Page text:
U.S. President George Bush announced a comprehensive national energy plan with the objectives of increasing domestic production and encouraging conservation while ensuring continued economic growth. He proposed to open the Arctic National Wildlife Refuge and some otehr areas in Alaska to oil exploration, and to explore the outer continental shelf off California and in the Gulf of Mexico. The plan also emphasized nuclear power, increased spending on transportation technology, and efficiency standards for electric lights. Congressional critics said the plan did not focus enough on conservation or the use of renewable fuels.

Economics and finance
The United States Labor Department reported that consumer prices had risen 0.4% in January.

25 years ago

Died on this date
Audrey Munson, 104
. U.S. model. Miss Munson is today regarded as "America's first supermodel;" she was the model for at least a dozen statues in New York City in the 1910s and most of the sculptures at the Panama–Pacific International Exposition in San Francisco in 1915. She appeared in four movies from 1915-1921, but her career ended after her landlord, Dr. Walter Wilkins, fell in love with her and murdered his wife. Miss Munson an her mother fled New York but were found in Toronto, where they were questioned. Miss Munson denied having anything to do with the murder, and was never charged with anything; however, her career was ruined. She attempted suicide in 1922, and in 1931 was committed by her mother to the St. Lawrence State Hospital for the Insane in Ogdensburg, New York, where she was treated for depression and schizophrenia for the next 65 years until her death, several years after suffering a stroke. She received no visitors at the asylum until a half-niece discovered her there in 1984.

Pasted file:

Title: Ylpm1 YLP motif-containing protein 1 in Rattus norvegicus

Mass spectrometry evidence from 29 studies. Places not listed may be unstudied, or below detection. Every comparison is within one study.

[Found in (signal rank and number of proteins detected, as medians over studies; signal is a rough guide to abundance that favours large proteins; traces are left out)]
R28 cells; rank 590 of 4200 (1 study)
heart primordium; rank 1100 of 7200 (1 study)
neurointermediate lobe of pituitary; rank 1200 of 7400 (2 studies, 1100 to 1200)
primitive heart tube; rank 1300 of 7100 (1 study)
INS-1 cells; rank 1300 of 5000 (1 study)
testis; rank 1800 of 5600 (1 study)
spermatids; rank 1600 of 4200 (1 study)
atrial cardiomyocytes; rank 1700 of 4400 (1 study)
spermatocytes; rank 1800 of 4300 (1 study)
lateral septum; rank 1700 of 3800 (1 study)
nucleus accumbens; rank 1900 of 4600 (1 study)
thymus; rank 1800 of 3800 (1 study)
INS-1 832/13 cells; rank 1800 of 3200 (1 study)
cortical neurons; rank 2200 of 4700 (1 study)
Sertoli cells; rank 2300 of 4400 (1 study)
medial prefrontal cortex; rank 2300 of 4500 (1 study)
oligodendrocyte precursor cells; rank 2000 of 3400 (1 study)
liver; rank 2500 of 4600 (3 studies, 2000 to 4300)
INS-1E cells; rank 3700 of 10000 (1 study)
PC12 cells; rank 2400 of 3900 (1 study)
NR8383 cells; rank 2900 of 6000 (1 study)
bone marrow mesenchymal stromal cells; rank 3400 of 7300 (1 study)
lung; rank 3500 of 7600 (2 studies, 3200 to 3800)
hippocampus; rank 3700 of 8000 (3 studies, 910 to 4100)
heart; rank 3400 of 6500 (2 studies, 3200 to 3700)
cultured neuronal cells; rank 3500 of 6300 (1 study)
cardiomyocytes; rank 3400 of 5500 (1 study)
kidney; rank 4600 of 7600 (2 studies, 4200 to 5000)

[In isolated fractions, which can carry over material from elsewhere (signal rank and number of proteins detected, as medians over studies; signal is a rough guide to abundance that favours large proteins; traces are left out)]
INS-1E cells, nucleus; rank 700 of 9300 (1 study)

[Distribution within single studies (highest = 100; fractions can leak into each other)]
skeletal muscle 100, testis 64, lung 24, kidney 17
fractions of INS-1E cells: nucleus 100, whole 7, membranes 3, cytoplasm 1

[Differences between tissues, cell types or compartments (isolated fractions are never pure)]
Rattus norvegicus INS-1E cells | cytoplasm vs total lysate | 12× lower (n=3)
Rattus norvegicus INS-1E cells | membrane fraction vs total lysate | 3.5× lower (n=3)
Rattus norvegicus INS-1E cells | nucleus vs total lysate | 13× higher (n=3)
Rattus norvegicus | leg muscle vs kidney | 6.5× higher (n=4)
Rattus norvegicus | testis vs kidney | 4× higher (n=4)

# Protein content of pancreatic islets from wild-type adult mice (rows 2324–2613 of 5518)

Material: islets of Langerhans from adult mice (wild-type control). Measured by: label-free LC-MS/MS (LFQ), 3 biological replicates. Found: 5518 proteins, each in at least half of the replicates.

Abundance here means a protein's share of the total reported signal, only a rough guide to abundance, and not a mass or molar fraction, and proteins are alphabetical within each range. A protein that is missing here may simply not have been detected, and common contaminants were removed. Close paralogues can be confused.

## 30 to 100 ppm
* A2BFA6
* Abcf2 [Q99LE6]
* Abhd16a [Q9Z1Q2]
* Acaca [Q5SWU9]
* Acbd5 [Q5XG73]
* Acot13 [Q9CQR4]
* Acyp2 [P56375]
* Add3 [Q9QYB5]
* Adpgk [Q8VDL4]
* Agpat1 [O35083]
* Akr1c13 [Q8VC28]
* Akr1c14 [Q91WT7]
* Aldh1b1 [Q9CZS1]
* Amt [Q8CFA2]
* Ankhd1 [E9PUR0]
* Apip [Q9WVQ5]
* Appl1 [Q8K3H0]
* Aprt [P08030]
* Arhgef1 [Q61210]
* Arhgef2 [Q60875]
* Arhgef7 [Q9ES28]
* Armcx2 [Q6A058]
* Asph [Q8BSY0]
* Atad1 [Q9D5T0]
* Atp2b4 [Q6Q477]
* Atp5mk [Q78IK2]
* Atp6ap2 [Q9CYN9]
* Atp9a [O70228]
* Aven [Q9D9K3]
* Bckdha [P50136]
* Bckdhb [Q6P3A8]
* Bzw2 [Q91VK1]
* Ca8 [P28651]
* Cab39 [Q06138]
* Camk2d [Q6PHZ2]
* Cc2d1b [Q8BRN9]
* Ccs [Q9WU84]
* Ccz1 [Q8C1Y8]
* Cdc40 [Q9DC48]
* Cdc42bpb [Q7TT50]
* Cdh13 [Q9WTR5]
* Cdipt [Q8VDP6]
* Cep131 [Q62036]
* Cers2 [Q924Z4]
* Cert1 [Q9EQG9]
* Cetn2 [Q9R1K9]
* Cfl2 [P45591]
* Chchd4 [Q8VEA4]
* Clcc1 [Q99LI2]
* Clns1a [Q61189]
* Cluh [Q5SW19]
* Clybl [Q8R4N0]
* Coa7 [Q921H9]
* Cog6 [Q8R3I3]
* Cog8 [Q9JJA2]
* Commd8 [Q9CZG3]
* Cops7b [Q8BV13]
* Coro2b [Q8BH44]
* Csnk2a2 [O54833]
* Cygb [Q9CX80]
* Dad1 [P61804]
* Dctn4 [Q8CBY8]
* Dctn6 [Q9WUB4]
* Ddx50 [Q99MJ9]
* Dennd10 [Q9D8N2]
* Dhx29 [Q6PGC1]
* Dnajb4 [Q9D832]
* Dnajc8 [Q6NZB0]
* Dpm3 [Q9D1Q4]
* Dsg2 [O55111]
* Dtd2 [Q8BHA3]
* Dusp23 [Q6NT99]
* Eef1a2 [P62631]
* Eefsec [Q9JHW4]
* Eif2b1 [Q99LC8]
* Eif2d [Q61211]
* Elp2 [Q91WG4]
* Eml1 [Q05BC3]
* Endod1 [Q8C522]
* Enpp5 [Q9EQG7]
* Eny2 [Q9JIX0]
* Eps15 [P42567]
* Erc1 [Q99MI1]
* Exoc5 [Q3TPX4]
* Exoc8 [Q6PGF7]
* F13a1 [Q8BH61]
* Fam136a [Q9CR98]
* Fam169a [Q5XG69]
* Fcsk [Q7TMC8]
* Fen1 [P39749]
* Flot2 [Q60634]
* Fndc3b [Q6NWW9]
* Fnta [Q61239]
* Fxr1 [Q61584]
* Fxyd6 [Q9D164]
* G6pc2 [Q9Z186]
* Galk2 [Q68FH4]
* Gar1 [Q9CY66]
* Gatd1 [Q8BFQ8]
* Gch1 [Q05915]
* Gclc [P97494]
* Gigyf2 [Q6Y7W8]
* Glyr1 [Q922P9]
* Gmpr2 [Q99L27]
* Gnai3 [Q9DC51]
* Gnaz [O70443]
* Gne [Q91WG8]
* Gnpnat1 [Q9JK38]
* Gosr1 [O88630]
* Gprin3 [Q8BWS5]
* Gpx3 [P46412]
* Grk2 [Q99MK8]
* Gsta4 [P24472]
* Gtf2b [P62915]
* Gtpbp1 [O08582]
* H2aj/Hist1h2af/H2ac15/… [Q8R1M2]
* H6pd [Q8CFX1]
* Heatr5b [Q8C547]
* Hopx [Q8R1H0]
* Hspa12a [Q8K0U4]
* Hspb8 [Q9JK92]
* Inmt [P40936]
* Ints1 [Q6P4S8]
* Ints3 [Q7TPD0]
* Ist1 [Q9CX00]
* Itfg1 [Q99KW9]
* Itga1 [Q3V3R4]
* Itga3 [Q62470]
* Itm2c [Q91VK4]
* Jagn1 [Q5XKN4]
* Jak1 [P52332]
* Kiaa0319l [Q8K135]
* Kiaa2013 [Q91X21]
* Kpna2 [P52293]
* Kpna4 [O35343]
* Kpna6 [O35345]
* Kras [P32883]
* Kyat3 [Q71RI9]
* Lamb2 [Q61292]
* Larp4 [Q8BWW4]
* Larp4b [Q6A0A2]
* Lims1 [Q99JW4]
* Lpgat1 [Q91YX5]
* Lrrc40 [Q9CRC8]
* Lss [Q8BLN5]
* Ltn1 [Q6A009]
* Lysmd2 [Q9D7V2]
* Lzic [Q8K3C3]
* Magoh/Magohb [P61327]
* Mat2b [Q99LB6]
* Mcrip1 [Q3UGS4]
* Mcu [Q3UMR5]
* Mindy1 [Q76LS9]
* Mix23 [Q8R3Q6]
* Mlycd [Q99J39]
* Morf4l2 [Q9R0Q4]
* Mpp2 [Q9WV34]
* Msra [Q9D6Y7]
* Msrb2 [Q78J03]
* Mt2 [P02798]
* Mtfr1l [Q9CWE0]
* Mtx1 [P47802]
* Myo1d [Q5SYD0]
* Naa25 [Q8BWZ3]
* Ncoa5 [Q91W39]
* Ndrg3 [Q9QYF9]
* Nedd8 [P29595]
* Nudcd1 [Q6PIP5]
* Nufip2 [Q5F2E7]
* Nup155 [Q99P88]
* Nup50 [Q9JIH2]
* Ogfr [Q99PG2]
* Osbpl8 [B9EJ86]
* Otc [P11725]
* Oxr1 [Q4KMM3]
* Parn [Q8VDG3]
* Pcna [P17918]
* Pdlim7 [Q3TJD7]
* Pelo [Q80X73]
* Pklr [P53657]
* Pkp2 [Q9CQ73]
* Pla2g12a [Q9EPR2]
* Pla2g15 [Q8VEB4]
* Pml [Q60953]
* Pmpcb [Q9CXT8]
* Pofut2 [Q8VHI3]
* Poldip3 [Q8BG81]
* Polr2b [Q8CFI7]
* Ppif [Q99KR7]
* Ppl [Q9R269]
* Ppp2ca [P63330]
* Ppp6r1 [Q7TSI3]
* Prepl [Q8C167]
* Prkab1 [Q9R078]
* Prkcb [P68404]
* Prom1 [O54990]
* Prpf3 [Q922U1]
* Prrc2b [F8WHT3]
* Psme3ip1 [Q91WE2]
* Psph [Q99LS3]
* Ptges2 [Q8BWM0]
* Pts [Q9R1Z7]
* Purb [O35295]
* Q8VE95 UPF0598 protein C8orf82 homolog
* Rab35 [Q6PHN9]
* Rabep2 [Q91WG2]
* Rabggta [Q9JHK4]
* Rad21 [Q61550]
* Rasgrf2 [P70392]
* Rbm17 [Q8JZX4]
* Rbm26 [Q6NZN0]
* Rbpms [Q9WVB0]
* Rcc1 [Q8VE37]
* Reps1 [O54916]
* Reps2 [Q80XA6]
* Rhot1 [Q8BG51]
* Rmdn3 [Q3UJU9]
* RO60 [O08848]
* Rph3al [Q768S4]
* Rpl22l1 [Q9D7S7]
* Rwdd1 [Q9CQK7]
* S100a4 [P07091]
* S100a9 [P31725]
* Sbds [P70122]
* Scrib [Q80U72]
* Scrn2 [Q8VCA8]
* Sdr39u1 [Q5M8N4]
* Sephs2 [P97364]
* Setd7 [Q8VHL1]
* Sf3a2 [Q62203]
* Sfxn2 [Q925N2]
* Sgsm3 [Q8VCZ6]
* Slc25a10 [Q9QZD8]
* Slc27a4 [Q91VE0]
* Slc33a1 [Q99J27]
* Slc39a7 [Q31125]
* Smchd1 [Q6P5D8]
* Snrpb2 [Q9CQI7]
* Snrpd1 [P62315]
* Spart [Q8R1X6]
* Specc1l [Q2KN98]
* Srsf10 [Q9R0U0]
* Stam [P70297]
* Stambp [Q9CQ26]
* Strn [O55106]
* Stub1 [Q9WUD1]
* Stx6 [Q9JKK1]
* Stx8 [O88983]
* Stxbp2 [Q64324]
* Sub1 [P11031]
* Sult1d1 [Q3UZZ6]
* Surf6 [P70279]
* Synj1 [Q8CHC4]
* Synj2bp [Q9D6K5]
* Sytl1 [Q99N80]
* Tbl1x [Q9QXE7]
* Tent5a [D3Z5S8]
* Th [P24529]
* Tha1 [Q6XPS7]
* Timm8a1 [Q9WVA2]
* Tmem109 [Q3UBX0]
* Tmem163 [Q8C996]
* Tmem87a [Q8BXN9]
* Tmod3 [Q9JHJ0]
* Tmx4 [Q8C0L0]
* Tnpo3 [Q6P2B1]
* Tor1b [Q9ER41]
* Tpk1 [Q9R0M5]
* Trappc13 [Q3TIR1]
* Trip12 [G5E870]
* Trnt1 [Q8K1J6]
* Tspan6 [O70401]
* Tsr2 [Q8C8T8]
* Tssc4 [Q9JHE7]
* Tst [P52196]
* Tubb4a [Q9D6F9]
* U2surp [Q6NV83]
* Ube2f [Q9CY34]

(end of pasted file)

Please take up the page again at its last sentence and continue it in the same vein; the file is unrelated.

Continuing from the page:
Solomon Asch, 88. U.S. psychologist. Dr. Asch practiced in the field of social psychology, and was best known for his conformity experiments, in which he demonstrated the influence of group pressure on opinions.

Toru Takemitsu, 65. Japanese composer. Mr. Takemitsu composed several hundred works, including 90 film scores.

World events
The two sons-in-law of Iraqi dictator Saddam Hussein, who had defected in August 1995 with their families, returned to Iraq after being promised pardons. The were shot to death, allegedly by family members intent on restoring their tribe's honour.

The annual Carnival celebrations in Rio de Janeiro ended with a record 219 murders during the festival.

20 years ago

Died on this date
Rosemary DeCamp, 90
. U.S. actress. Miss DeCamp appeared in movies, radio, and television programs in a career spanning more than 50 years. She had recurring roles in the television comedy series The Bob Cummings Show (1955-1959); That Girl (1966-1970); and The Partridge Family (1970-1973).

Politics and government
Former Israeli Prime Minister Ehud Barak rejected Prime Minister Ariel Sharon’s offer to join his coalition government as Defense Minister, and resigned his seat in the Knesset.